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Is your scalp stressed? Tackle it with these tips before it messes with your hair

If you always find yourself scratching your head, then it might be because of a stressed scalp. These hair care tips will help you do away with this problem.
bad hair day
Having a stressed scalp is a real thing. Image courtesy: Shutterstock
Nikita Bhardwaj Updated: 30 Oct 2023, 15:49 pm IST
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If your hair is falling like crazy, and an itchy scalp is not leaving you alone, then it’s a clear indication that you have a stressed scalp. Stress does not just bring you down emotionally, but it can cause other issues too. Sadly, your tresses bear the maximum brunt. 

Stress commonly triggers and worsens flaking and itching of the scalp, especially if you are already prone to dandruff. This is because stress increases the production of certain hormones and releases pro-inflammatory chemicals that can compromise the scalp’s barrier function. 

That means it’s easier for moisture to escape, potentially leaving your hair and scalp drier. This makes it easy for irritants to get in, and cause stinging, tingling and itching, and this in turn, may disrupt the microflora of the scalp. 

Flaking of the scalp can cause hair loss, and scratching may result in further irritation and even abrade the surface of the scalp. Stress also increases the cortisol levels in our bodies, and cortisol levels have a direct correlation with the hair follicle. This causes stressors to trigger scalp issues that can lead to the growth of different fungi and bacteria or a flaky, itchy scalp. 

According to Dr Ajay Rana, well-known dermatologist and aesthetic physician, if somebody has a genetic predisposition to follicle sensitivity, this can eventually cause the hair to start thinning. An increase in stress can make your scalp produce more oil. 

A stressed scalp can give you these six problems:
1. Eczema

Eczema is a common effect of stress that shows up on the scalp. It usually looks like a red, itchy, scaly rash. These scalp conditions are hereditary, but stress commonly triggers or exacerbates symptoms. Because stress slows down skin healing, disrupts skin’s barrier function and creates an inflammation-friendly environment, the itching and dryness that accompanies eczema can become worse.

2. Psoriasis

Psoriasis is an autoimmune disorder, and is likely to flare up with increased stress. That’s because stress has the ability to upset the body’s hormonal balance and normal immune response. It shows patches of hardened plaque with fine or thick silvery-white scales that can itch, bleed or flake. 

stressed scalp
Nourish your hair with a scalp massage, but choose the oil carefully. Image courtesy: Shutterstock
3. Sores, blisters, or bumps

Painful sores, blisters, or bumps that develop on the scalp can be caused by the infection of the hair shafts or the skin. Viral infections, such as chickenpox and shingles, acne, cyst, such as an epidermal cyst are also very common.

4. Contact dermatitis

This condition appears when the scalp turns red, itches, and flakes after you wash it. This allergic reaction happens when you use certain shampoos, soaps, or other products in the hair.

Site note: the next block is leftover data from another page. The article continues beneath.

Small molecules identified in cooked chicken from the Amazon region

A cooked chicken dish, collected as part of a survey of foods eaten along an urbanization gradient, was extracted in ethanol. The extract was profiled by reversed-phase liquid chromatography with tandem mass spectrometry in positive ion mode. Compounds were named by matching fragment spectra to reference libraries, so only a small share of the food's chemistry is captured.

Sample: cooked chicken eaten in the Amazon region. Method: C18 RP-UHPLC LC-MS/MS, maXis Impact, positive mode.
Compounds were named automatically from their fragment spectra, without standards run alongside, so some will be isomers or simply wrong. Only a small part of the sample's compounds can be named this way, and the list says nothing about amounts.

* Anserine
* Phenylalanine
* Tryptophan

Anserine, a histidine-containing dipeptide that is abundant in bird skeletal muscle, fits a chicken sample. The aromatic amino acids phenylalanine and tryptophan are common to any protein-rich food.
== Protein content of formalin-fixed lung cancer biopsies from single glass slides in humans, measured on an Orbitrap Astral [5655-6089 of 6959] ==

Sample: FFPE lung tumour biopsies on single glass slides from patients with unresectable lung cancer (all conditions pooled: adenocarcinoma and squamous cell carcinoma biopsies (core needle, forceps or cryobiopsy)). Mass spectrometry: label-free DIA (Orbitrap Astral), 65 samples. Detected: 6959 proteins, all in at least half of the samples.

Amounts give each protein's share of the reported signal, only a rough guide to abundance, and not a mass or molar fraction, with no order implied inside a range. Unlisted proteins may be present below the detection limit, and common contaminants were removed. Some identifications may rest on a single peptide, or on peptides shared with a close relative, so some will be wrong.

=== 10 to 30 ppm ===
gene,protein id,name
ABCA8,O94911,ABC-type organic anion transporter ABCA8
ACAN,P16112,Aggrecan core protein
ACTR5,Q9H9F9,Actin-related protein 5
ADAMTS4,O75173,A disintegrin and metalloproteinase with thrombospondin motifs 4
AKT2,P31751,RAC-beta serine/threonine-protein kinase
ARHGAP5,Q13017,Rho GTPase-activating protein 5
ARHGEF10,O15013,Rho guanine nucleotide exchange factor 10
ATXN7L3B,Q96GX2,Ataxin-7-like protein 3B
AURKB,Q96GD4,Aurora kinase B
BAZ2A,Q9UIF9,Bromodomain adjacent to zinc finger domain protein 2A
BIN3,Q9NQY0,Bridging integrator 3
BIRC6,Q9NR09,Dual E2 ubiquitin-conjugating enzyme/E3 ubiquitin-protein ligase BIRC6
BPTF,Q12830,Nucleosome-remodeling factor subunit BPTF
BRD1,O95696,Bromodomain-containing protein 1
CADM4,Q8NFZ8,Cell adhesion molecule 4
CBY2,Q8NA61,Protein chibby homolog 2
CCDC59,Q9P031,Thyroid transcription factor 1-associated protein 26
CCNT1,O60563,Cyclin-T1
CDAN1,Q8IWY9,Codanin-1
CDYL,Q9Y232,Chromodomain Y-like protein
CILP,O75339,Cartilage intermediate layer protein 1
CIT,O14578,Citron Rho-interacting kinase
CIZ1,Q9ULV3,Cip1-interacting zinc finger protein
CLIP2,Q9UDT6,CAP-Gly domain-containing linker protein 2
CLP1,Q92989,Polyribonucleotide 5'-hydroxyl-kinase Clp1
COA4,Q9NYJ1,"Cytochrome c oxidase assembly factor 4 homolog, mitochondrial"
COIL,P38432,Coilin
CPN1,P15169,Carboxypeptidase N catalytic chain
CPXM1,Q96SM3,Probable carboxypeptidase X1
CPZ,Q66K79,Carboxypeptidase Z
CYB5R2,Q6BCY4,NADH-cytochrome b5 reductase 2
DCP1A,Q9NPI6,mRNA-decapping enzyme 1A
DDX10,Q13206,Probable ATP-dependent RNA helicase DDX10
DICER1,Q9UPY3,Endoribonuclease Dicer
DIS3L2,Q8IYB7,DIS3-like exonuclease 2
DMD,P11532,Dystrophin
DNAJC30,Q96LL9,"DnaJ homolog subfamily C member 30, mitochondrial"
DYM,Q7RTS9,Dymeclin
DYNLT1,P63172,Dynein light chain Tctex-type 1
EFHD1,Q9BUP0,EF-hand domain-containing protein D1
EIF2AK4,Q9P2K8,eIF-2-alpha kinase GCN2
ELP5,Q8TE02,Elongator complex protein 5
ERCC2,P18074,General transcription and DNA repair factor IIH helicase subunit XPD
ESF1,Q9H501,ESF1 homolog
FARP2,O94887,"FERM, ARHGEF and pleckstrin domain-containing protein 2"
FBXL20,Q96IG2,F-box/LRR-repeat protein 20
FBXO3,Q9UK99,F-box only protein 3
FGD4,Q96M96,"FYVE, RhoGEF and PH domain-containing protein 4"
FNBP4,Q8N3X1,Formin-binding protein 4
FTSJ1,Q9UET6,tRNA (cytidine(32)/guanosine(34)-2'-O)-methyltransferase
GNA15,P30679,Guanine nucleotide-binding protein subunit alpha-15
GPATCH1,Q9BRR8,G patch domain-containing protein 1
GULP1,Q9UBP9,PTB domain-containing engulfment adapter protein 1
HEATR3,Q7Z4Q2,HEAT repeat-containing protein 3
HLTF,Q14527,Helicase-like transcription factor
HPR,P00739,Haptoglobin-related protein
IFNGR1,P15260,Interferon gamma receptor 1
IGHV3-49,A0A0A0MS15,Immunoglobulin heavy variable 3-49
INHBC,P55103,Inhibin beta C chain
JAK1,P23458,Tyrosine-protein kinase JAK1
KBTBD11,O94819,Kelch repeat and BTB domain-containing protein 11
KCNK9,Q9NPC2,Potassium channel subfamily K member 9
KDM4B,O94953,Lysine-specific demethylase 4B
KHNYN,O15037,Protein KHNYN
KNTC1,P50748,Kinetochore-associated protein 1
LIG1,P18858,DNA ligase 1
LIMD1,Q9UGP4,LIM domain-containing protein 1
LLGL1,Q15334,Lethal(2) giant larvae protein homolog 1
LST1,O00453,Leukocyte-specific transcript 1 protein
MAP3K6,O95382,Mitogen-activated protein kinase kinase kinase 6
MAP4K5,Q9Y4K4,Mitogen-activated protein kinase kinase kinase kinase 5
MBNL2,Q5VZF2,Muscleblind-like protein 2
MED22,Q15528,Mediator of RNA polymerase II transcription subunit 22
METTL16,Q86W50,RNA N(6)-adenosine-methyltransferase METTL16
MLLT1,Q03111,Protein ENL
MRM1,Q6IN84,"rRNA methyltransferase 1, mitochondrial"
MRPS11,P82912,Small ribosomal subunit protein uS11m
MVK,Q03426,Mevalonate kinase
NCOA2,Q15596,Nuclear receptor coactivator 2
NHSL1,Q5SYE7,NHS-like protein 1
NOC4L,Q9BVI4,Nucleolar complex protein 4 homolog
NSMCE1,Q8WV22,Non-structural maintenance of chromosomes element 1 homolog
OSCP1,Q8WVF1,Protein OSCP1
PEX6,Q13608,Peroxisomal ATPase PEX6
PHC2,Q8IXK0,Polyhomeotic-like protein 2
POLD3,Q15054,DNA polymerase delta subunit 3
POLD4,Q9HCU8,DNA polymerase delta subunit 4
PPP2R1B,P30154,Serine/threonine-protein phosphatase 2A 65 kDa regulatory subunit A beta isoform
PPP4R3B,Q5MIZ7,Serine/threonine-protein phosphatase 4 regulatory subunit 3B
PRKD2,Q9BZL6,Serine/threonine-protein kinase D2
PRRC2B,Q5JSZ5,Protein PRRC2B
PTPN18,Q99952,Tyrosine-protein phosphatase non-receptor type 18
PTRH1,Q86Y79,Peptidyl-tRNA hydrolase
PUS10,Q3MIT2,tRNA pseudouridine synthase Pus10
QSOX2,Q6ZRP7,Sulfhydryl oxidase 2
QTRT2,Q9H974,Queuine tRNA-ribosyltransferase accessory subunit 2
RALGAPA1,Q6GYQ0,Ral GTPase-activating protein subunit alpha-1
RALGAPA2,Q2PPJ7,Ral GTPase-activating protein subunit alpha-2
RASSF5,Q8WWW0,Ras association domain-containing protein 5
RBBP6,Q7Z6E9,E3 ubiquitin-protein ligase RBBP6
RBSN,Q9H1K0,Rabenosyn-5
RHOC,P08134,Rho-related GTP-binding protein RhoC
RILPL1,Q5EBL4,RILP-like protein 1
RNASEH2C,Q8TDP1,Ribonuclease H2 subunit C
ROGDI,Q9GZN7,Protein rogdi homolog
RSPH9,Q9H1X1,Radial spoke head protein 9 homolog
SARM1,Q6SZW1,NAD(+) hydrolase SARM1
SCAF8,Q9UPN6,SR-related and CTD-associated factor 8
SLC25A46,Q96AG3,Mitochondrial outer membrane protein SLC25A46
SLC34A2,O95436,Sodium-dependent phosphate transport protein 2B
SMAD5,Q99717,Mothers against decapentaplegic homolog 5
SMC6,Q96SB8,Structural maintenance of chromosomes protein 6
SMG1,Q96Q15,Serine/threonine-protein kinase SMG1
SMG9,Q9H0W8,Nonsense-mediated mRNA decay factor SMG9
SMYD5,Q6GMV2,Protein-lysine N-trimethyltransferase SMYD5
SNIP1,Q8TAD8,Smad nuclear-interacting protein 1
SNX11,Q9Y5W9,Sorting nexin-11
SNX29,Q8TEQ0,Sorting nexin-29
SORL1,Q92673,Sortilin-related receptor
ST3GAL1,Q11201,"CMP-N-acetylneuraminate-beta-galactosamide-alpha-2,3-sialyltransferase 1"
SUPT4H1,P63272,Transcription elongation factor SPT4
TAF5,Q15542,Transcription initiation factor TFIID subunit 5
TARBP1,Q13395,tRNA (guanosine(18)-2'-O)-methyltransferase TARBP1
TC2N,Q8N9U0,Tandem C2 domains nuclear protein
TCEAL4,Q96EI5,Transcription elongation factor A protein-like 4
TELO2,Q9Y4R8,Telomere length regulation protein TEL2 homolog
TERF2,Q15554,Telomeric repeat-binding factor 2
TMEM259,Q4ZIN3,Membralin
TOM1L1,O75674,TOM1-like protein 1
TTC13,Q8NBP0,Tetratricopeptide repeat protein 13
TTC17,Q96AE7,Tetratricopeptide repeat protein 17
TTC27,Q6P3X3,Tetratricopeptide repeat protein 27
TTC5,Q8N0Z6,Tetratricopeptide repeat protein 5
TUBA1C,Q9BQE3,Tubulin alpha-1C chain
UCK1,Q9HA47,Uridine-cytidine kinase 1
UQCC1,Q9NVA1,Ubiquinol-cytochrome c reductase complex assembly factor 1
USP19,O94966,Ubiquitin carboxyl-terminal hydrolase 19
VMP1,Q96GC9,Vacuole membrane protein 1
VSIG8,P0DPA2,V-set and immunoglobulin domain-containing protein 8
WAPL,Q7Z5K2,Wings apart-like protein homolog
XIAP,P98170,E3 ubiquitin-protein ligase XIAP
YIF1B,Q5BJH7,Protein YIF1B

5. Skin cancer

Skin cancer can occur on the scalp, particularly in areas that are not well-covered by hair. It can destroy skin cells and tissues, and in some cases can be spread to other parts of the body. Skin cancer may appear as a growth or mole, a change in a growth or mole, a sore that does not heal, or irritation of the skin. 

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6. Dry and Itchy Scalp

Stress increases the production of certain hormones and releases pro-inflammatory chemicals that can compromise the scalp’s barrier function. That means it’s easier for moisture to escape, potentially leaving the hair and scalp drier, and for irritants to get in and cause stinging, tingling and itching. 

stressed scalp
A scalp massage will relax you like no other. But does it work for hair growth? Image courtesy: Shutterstock
Thankfully, you can totally deal with a stressed scalp with these tips
  • Wash your hair less frequently in order to allow hair’s natural oils to build up and moisturize the scalp. When you shampoo, use gentle products, such as baby formulas and those specifically formulated for people with sensitive skin. 
  • Use fragrance-free and hypoallergenic products, and avoid those with sodium lauryl sulfate, a harsh detergent that many find irritating. 
  • Always use a conditioner, which will help to replenish and hydrate the scalp. You can also try a deep conditioning or hot oil treatment to soothe the scalp.
  • Use OTC or anti-inflammatory or antihistamine ointments recommended by a dermatologist to soothe symptoms of eczema, until your stress levels have come down.
  • You can treat mild cases of psoriasis with medicated shampoos and other products containing salicylic acid, which help to slough off excess cells that build up and cause scaling. 
  • Avoid scratching or picking at your scalp, and be gentle when shampooing, towel drying and brushing or combing the hair. 

So for the love of your mane, do take care of your stress levels!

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About the Author

Six-pack abs are all that Nikita needs, along with her daily dose of green tea. At Health Shots, she produces videos, podcasts, stories, and other kick-ass content. ...Read More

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